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Designing clay-polymer nanocomposite sorbents for water treatment: A review and meta-analysis of the past decade.

Authors
  • Shabtai, Itamar A1
  • Lynch, Laurel M2
  • Mishael, Yael G3
  • 1 Soil and Crop Sciences, School of Integrative Plant Science, Cornell University, Ithaca, NY 14853, USA; Department of Soil and Water Sciences, The Robert H. Smith Faculty of Agriculture, Food and Environment, Hebrew University of Jerusalem, Rehovot, 7610001, Israel. , (Israel)
  • 2 Soil and Crop Sciences, School of Integrative Plant Science, Cornell University, Ithaca, NY 14853, USA; Department of Soil and Water Systems, College of Agricultural and Life Sciences, University of Idaho, Moscow, ID 83843, USA.
  • 3 Department of Soil and Water Sciences, The Robert H. Smith Faculty of Agriculture, Food and Environment, Hebrew University of Jerusalem, Rehovot, 7610001, Israel. Electronic address: [email protected] , (Israel)
Type
Published Article
Journal
Water research
Publication Date
Jan 01, 2021
Volume
188
Pages
116571–116571
Identifiers
DOI: 10.1016/j.watres.2020.116571
PMID: 33137528
Source
Medline
Keywords
Language
English
License
Unknown

Abstract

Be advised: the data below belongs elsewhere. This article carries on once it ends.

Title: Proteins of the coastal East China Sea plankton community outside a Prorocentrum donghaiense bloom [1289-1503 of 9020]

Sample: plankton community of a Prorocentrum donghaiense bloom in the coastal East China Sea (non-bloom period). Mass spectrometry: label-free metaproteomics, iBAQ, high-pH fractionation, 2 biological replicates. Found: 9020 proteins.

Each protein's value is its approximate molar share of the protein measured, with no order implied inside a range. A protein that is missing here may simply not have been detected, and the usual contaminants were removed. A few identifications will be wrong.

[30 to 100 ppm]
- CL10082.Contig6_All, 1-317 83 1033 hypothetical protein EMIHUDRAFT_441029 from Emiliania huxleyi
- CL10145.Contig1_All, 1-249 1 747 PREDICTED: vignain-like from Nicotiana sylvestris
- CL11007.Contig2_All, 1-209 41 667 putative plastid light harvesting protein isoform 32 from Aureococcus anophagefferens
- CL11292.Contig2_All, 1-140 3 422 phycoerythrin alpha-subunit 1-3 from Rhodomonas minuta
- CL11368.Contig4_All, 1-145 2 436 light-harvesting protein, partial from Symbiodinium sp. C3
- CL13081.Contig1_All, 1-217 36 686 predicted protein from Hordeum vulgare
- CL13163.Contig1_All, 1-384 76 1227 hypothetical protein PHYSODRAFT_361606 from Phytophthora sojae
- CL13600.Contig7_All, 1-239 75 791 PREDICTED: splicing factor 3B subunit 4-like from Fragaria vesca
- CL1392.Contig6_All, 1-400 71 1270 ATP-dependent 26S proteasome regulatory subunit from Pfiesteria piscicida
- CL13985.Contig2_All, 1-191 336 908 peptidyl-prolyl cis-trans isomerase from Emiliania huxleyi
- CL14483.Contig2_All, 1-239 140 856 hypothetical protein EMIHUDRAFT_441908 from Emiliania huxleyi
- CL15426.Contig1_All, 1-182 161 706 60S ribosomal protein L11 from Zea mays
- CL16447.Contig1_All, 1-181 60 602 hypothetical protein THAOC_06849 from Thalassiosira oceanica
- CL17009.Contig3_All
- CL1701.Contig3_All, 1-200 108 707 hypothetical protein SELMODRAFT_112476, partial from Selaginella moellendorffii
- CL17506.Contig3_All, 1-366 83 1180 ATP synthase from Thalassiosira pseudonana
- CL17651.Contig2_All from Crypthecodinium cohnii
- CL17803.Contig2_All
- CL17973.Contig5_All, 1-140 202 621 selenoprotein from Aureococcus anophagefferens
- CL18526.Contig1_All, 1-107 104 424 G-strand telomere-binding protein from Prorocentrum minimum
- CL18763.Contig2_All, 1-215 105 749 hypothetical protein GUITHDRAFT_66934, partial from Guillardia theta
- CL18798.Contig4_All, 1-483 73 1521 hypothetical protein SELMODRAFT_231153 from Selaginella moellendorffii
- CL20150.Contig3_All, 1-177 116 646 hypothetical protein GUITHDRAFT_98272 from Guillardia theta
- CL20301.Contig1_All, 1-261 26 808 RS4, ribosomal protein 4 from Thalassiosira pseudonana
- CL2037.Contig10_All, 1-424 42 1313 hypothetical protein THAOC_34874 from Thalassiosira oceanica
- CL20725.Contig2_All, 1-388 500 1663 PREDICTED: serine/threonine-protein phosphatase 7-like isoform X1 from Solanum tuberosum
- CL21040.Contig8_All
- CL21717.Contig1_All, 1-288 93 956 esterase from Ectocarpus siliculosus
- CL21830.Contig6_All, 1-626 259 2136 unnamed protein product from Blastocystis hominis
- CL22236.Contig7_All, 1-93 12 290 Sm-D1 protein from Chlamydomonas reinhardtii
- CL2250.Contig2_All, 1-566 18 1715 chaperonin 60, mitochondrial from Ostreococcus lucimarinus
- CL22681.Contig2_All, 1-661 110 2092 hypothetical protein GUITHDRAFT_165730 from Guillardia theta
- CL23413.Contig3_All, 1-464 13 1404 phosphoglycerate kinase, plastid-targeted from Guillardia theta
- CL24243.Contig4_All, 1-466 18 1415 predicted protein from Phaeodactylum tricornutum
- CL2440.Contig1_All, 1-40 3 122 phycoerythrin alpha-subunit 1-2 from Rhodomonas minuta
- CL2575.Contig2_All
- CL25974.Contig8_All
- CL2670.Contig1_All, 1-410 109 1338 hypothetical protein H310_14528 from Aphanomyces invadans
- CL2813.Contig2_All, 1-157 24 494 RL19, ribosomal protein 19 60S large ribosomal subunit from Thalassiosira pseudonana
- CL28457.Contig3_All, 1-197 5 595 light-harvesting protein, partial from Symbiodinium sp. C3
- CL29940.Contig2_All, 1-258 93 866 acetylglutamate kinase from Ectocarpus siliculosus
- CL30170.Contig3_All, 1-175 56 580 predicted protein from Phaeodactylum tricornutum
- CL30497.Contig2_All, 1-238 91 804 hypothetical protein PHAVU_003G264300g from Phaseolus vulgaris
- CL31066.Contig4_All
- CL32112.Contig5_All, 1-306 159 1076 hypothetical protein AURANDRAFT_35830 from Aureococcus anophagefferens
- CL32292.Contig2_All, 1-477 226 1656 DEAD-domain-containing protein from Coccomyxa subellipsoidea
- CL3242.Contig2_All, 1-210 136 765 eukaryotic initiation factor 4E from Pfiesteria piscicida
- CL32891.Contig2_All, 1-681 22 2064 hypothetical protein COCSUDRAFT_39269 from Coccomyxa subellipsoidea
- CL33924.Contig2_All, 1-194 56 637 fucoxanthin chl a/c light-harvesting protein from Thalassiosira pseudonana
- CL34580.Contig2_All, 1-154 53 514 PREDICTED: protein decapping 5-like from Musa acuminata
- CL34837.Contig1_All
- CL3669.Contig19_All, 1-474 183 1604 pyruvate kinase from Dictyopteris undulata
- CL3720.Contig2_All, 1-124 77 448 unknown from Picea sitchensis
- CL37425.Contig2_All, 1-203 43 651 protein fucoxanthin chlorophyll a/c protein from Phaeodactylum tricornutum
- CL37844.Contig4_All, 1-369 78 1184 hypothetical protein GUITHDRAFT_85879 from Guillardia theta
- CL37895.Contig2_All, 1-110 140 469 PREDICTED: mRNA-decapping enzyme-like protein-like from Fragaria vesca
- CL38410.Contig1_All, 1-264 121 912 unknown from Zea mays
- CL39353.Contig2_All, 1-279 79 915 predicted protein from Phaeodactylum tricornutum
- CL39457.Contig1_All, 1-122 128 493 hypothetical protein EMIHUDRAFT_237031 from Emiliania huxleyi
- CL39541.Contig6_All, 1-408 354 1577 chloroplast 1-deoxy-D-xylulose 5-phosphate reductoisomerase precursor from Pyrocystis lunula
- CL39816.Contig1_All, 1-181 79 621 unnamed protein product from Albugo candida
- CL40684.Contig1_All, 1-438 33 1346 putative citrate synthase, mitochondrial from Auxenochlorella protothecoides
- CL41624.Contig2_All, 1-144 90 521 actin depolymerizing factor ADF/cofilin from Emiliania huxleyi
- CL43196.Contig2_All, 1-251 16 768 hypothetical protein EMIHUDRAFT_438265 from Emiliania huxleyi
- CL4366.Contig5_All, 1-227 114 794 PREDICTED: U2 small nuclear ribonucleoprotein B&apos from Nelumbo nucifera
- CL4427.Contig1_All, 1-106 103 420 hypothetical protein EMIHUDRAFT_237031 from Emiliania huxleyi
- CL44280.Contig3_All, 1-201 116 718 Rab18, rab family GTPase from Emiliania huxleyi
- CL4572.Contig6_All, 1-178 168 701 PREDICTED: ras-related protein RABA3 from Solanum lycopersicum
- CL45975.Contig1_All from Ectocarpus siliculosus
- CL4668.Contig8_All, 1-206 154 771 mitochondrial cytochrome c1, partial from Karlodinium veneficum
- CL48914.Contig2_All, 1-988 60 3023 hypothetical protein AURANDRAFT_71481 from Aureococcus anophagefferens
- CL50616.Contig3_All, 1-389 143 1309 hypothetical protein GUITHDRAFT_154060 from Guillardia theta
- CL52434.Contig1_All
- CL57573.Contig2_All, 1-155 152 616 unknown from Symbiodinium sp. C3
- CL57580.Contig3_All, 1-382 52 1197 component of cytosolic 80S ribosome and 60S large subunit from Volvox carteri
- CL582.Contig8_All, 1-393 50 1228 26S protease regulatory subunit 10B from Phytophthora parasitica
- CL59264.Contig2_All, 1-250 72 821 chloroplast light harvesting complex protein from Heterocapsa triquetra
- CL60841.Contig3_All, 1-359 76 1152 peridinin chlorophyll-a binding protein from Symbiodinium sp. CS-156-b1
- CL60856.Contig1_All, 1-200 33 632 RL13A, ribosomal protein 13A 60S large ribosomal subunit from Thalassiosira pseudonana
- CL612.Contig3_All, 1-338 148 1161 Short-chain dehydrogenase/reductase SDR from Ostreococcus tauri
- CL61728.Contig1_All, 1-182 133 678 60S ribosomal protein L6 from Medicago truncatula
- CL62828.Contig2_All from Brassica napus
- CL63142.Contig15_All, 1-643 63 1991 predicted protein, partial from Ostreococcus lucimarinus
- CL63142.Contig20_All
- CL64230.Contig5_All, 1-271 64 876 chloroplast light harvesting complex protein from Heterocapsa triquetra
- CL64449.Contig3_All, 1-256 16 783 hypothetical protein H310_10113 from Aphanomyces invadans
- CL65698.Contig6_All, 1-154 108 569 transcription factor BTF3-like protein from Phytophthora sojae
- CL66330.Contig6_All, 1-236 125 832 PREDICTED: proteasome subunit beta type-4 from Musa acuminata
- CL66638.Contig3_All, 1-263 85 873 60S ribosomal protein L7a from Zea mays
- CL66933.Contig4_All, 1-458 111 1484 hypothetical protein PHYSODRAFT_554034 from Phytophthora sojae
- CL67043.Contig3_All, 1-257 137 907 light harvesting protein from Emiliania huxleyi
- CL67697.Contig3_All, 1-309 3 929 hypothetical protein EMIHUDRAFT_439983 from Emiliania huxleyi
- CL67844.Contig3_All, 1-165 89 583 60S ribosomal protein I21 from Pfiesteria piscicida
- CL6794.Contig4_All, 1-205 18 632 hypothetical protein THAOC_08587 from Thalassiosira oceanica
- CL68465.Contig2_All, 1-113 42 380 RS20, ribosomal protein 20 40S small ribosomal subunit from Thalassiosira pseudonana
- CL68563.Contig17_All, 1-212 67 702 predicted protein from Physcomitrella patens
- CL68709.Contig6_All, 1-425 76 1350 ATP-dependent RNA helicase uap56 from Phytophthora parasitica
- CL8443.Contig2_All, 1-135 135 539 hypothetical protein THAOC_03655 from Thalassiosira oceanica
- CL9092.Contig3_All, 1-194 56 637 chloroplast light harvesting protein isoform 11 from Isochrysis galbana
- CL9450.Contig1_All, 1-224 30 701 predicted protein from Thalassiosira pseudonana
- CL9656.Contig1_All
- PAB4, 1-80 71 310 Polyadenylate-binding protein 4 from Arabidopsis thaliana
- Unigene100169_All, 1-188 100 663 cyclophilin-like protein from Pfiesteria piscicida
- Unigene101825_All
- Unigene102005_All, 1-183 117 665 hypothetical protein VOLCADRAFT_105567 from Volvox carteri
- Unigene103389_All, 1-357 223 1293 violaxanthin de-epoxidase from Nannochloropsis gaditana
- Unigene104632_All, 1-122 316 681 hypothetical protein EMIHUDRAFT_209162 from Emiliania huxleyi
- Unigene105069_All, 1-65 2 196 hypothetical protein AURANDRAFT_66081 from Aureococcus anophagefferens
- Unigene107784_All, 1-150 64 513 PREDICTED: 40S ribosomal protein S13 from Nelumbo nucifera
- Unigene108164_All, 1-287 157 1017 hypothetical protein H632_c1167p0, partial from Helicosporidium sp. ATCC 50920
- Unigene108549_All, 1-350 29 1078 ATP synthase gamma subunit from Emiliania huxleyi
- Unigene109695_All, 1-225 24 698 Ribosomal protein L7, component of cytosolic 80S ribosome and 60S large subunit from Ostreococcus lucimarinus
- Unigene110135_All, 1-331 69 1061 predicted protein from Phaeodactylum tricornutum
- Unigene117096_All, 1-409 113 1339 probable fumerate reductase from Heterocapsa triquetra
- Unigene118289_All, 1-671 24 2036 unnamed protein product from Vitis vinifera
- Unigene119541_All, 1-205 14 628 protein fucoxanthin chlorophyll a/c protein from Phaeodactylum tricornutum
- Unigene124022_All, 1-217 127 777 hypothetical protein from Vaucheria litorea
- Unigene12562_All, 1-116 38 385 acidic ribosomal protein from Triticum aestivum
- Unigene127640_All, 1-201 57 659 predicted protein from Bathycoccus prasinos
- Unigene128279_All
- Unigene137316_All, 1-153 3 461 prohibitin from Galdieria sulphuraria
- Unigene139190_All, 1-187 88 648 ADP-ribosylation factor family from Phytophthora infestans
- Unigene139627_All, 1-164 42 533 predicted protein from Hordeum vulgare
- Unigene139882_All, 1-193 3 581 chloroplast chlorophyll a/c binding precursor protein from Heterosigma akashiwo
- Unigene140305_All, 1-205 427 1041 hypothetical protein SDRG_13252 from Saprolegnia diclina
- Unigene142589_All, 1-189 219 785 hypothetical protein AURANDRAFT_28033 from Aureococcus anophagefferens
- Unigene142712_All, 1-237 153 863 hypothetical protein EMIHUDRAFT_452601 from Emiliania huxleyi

Clay-polymer nanocomposites (CPNs) have been studied for two decades as sorbents for water pollutants, but their applicability remains limited. Our aim in this review is to present the latest progress in CPN research using a meta-analysis approach and identify key steps necessary to bridge the gap between basic research and CPN application. Based on results extracted from 99 research articles on CPNs and 8 review articles on other widely studies sorbents, CPNs had higher adsorption capacities for several inorganic and organic pollutant classes (including heavy metals, oxyanions, and dyes, n = 308 observations). We applied principal component analysis, analysis of variance, and multiple linear regressions to test how CPN and pollutant properties correlated with Langmuir adsorption model coefficients. While adsorption was, surprisingly, not influenced by mineral properties, it was influenced by CPN fabrication method, polymer functional groups, and pollutant properties. For example, among the pollutant classes, heavy metals had the highest adsorption capacity but the lowest adsorption affinity. On the other hand, dyes had high adsorption affinities, as reflected by the linear correlation between adsorption affinity and pollutant molecular weight. Scaling from 'basic research' to 'technological application' requires testing CPN performance in real water, application in columns, comparison to commercial sorbents, regeneration, and cost evaluation. However, our survey indicates that of the 158 observations, only 20 compared the CPN's performance to that of a commercial sorbent. We anticipate that this review will promote the design of smart and functional CPNs, which can then evolve into an effective water treatment technology. Copyright © 2020. Published by Elsevier Ltd.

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